“13 exchanges and nowhere to go”
Wall Street has two trading systems. Registered exchanges and alternative trading systems. The exchanges are regulated to provide the “best price” through the consolidated quotation system (CQS), and must file any rule changes with the Security and Exchange Commission(SEC).
The electronic communication networks (ECNs) and dark pools, do not provide CQS, but are mandated to match NBBO price quotations. In 2007, the Securities and Exchange Commission established Regulation National Market System (Reg NMS) to protect consumer traders from improprieties of the “best price” execution.
Reg NMS requires the exchanges to provide the quotes to the primary exchanges, such as NYSE. Data that is collected under the Security Information Processors (SIPs) for the NYSE and NASDAQ publish the National Best Bid and Offer (NBBO). Consequently, brokerage houses are required by Reg NMS to give consumer traders the best price at execution.
Out of the 13 exchanges accessed for market trading, the NASDAQ, NYSE, NYSE ARCA, BATS BZX, Direct Edge EDGX and EDGA have approximately eighty-eight percent of the lion’s share in total volumes. Dark pool trades, that are non-transparent account for more than 12% of the trading volume.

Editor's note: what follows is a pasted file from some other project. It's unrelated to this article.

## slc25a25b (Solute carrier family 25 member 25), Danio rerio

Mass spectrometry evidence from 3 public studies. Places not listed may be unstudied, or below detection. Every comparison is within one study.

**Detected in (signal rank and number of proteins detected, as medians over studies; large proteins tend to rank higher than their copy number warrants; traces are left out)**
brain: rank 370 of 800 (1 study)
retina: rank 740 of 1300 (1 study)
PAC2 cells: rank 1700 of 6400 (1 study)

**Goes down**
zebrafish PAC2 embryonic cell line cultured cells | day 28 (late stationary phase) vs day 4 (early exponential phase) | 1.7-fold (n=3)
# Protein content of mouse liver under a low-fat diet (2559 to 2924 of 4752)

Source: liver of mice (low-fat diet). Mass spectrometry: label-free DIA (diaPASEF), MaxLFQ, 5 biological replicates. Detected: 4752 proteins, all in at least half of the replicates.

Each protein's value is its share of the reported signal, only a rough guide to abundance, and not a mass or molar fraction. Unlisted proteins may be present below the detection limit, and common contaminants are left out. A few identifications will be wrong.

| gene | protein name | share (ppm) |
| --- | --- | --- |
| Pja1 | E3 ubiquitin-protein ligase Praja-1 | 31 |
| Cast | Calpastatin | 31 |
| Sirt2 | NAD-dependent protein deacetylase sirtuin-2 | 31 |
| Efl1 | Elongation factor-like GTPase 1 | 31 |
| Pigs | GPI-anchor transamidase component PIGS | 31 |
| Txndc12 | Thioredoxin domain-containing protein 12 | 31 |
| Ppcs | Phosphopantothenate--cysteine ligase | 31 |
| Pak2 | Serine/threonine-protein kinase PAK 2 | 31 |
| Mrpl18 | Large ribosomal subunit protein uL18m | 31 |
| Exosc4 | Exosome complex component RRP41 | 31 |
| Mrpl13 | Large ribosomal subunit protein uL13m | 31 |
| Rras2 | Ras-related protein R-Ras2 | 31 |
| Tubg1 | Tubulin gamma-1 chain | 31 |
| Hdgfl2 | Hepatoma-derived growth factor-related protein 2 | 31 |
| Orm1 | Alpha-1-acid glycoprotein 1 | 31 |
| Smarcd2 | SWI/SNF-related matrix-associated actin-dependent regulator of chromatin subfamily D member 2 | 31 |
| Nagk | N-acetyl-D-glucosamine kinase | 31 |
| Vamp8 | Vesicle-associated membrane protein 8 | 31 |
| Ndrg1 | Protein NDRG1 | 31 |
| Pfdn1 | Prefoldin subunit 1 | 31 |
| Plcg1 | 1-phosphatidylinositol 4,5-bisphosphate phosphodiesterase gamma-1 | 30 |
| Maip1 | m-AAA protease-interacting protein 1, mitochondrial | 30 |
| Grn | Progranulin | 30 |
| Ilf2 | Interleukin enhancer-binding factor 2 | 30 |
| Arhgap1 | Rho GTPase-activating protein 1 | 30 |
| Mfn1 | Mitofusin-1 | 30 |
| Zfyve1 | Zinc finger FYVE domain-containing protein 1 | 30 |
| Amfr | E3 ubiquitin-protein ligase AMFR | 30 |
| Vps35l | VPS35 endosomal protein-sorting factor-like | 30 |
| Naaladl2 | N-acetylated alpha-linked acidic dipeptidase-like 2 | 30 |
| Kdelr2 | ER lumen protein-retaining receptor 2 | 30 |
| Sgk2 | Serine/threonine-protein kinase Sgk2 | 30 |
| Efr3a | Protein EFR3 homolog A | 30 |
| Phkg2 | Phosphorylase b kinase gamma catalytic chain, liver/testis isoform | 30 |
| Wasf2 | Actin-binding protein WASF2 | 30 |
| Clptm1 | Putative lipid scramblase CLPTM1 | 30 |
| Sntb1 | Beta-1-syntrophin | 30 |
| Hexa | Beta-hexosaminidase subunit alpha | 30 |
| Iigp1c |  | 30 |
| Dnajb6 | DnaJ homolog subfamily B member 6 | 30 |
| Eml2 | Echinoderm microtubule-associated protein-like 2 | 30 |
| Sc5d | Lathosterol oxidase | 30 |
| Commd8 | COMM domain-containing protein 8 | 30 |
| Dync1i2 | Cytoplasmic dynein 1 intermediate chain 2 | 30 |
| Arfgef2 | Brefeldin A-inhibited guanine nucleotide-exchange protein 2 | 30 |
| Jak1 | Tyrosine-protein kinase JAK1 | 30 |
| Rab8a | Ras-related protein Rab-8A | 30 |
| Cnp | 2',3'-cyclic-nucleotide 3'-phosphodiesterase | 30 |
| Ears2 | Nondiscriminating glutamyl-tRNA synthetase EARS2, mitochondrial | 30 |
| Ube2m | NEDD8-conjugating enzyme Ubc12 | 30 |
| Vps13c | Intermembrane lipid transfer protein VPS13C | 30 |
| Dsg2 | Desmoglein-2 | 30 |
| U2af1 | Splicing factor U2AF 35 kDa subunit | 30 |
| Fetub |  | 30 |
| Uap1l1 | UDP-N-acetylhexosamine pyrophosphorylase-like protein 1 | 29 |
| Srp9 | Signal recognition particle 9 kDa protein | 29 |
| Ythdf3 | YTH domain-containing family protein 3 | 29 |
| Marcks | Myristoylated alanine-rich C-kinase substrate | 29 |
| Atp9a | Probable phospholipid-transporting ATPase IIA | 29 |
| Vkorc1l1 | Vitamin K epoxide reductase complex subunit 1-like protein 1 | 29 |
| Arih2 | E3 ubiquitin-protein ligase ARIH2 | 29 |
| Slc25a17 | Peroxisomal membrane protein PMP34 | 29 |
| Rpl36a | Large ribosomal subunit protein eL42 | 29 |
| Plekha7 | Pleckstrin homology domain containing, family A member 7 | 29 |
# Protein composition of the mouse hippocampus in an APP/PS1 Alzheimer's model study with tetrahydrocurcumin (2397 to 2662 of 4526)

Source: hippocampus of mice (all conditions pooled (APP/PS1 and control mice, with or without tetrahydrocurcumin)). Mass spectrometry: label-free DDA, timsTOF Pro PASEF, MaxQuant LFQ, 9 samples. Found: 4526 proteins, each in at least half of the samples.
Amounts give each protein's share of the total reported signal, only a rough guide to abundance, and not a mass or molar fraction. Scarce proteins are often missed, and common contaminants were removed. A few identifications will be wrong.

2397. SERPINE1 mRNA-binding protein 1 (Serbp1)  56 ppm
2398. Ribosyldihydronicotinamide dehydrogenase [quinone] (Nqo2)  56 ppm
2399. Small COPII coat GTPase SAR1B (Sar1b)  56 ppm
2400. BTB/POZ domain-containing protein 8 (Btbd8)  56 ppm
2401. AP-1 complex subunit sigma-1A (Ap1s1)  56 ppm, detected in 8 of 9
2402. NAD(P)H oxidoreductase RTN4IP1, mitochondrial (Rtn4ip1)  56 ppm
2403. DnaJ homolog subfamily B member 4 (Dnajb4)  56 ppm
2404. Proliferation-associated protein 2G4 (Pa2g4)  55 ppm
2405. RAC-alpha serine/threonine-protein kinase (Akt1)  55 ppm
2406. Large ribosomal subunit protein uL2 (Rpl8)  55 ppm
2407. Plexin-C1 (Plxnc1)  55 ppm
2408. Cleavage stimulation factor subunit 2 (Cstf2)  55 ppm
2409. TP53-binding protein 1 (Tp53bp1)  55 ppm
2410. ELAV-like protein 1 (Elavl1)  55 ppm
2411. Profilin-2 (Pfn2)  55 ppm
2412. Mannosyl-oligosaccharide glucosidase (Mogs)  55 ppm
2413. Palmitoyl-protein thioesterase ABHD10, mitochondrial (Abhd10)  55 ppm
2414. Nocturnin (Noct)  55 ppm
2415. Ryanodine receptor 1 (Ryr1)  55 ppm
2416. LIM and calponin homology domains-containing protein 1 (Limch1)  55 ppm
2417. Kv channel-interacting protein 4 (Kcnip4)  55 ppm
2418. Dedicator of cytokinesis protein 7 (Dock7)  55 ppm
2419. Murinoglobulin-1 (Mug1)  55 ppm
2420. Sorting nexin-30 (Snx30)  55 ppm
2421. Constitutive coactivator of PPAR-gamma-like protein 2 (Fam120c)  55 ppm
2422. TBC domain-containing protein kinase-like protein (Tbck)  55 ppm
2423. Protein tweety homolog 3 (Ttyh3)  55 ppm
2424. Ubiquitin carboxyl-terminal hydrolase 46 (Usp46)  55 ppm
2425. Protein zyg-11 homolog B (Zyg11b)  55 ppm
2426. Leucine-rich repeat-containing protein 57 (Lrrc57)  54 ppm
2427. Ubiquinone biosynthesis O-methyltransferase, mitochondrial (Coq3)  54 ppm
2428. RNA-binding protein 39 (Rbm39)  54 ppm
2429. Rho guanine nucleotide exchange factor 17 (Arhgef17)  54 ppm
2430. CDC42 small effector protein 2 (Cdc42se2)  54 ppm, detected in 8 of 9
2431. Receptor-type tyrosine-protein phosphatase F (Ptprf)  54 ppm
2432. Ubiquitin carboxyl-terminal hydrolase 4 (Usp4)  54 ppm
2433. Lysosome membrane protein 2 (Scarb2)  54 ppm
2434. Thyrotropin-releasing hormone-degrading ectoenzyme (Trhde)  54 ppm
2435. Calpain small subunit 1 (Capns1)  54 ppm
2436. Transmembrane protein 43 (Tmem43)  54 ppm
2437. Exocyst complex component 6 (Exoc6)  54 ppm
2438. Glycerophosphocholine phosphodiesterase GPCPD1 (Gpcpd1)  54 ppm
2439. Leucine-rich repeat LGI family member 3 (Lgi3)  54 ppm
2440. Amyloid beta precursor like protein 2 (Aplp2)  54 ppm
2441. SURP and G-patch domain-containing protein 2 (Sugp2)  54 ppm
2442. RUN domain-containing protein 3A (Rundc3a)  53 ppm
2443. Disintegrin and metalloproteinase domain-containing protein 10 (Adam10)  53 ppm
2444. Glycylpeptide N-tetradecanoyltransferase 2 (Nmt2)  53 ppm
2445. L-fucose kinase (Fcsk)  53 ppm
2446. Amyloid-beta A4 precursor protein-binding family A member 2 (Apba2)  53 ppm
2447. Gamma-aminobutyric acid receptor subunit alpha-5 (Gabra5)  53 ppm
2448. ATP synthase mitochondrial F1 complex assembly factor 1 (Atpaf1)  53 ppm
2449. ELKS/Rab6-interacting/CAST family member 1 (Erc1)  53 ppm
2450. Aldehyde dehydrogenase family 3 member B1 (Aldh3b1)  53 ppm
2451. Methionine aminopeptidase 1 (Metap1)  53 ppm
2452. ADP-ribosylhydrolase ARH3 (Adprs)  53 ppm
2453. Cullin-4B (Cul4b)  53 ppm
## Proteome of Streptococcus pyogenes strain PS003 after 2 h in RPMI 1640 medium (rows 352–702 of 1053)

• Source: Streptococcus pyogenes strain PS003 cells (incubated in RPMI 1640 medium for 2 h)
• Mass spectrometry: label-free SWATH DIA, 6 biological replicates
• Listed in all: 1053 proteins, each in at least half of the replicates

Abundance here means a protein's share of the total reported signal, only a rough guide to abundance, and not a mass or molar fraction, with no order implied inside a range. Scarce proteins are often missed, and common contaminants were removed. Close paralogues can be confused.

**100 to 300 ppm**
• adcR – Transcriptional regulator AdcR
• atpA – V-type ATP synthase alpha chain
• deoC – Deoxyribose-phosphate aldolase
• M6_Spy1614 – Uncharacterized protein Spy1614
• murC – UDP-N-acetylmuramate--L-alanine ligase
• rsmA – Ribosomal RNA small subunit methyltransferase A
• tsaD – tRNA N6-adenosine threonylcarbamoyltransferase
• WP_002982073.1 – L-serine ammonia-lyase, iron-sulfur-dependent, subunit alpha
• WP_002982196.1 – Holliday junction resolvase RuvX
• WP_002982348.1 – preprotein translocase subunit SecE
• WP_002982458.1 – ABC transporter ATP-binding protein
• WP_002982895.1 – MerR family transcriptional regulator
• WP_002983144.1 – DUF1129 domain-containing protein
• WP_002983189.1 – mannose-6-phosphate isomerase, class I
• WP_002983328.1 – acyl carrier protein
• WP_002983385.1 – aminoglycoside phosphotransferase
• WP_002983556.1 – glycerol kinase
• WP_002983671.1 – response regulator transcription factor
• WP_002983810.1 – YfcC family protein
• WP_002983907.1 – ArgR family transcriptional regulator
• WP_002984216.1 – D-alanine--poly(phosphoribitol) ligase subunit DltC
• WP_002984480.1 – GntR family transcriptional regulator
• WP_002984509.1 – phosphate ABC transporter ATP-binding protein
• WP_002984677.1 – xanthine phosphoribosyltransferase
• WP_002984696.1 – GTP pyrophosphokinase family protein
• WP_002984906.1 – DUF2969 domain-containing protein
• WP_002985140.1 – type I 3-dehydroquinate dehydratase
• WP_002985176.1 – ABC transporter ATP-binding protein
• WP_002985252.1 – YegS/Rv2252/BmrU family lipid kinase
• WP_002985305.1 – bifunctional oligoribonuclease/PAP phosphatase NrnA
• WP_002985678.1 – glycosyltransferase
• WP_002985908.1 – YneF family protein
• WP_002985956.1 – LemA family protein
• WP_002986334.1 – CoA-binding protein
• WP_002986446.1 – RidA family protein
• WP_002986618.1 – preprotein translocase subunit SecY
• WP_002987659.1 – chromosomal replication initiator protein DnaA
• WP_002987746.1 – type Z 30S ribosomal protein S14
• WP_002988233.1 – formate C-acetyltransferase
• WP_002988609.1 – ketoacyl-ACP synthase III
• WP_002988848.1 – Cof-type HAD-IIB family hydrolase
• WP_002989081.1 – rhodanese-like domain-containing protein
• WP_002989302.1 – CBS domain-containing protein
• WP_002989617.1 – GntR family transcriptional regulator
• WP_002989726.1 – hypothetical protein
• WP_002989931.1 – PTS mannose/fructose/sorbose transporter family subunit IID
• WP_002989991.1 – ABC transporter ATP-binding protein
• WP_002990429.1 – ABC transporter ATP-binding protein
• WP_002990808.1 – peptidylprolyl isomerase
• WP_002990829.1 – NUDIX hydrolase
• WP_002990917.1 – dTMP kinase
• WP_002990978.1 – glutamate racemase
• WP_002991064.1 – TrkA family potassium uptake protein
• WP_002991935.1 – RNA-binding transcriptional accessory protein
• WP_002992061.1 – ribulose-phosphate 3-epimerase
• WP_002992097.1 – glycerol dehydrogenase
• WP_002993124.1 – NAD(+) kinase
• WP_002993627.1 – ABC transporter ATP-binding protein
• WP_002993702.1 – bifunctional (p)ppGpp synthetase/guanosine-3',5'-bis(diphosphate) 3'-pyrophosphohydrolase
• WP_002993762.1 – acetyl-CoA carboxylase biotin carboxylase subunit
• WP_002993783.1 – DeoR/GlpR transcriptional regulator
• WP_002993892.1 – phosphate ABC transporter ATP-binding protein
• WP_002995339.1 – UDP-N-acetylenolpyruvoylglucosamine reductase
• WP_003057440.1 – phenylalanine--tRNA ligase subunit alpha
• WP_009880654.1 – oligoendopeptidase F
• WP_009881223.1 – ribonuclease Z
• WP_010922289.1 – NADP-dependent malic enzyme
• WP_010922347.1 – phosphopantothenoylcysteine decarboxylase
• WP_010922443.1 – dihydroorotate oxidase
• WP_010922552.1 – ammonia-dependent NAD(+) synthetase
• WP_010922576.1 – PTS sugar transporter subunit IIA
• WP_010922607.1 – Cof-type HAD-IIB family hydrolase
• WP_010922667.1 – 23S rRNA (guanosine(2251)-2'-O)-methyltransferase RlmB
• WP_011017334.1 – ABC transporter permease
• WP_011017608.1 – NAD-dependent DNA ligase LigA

“the larger the latency, the greater the uncertainty”
For consumer traders, this short duration of dislocation of price, becomes costly in commissions while bolstering optimal profits for HFTs. Empirical data comparison from examination of publicly traded market data and data sold directly from exchanges (tapped by High Frequency Trading algorithms) proves the fact that the “latency” of the consumer’s executed trade is picked off by HFTs, monitoring the data flow with direct access to the exchanges.
In one control study between the public NBBO and a synthetic NBBO (Redline Trading Source using a software programmed processor similar to the Stretch S5000) turned up 54,734 price dislocations; tabulated within 6.5 hours of the trading session with the equity Apple (AAPL).
It is estimated that price dislocations happened every 2.34 seconds with the latency lasting as long as 1.5 milliseconds. Consumer trades went to the wrong market exchange 0.175% of the time. The average price dislocation was $0.034.
MEASURE YOUR COMPUTER’S TRADE EXECUTION LATENCY
The “packet-switched” network measured either “one-way” or “round trip” is being exploited as a “fixed game”.